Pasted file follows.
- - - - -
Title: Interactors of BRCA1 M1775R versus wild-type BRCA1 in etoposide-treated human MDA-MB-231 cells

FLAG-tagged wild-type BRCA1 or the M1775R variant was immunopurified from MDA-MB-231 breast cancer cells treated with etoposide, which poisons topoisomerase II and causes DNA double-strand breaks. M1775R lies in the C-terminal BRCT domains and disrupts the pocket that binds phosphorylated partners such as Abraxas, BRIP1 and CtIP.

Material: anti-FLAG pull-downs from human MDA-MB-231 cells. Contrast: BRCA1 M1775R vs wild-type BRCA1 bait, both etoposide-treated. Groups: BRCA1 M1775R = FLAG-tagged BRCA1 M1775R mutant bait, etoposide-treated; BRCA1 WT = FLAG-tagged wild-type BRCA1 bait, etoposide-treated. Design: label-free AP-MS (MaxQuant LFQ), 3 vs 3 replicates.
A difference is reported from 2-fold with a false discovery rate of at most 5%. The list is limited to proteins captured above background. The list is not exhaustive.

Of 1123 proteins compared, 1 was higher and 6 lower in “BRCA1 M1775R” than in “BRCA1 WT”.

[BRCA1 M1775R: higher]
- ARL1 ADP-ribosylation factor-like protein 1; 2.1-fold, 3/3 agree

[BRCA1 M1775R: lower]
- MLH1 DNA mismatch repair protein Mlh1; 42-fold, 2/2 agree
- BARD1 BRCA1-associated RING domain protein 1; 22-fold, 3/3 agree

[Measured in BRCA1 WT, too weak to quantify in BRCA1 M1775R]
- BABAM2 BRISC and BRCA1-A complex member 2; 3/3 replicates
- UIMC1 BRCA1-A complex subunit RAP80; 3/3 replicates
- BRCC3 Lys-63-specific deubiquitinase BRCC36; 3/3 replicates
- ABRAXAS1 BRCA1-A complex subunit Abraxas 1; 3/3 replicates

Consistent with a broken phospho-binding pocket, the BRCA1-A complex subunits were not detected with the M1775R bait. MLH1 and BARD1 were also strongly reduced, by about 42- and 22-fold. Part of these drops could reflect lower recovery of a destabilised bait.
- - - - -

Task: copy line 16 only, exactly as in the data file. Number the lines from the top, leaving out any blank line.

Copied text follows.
Consistent with a broken phospho-binding pocket, the BRCA1-A complex subunits were not detected with the M1775R bait. MLH1 and BARD1 were also strongly reduced, by about 42- and 22-fold. Part of these drops could reflect lower recovery of a destabilised bait.